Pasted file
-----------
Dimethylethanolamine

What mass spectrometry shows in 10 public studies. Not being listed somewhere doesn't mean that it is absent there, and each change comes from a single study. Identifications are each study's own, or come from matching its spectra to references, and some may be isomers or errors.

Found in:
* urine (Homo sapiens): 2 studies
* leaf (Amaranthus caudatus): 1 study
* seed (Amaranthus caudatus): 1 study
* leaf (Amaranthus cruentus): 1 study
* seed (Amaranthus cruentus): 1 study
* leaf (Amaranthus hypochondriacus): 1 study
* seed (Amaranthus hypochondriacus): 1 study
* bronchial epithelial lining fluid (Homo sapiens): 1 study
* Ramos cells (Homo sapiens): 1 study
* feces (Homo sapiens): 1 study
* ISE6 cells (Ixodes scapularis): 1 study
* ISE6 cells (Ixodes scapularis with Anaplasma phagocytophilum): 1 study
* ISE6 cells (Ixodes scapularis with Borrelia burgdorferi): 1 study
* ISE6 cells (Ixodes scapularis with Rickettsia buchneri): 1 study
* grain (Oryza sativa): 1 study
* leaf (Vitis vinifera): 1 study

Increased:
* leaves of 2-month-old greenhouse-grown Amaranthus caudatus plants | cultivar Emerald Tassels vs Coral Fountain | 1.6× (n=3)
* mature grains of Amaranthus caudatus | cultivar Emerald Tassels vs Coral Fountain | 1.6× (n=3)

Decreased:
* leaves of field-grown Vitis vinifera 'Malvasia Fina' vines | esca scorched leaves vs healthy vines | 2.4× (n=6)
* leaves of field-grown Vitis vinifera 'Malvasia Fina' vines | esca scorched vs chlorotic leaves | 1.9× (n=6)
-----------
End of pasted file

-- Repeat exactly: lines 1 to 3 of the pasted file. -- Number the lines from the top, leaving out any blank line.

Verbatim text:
Dimethylethanolamine

What mass spectrometry shows in 10 public studies. Not being listed somewhere doesn't mean that it is absent there, and each change comes from a single study. Identifications are each study's own, or come from matching its spectra to references, and some may be isomers or errors.

Found in: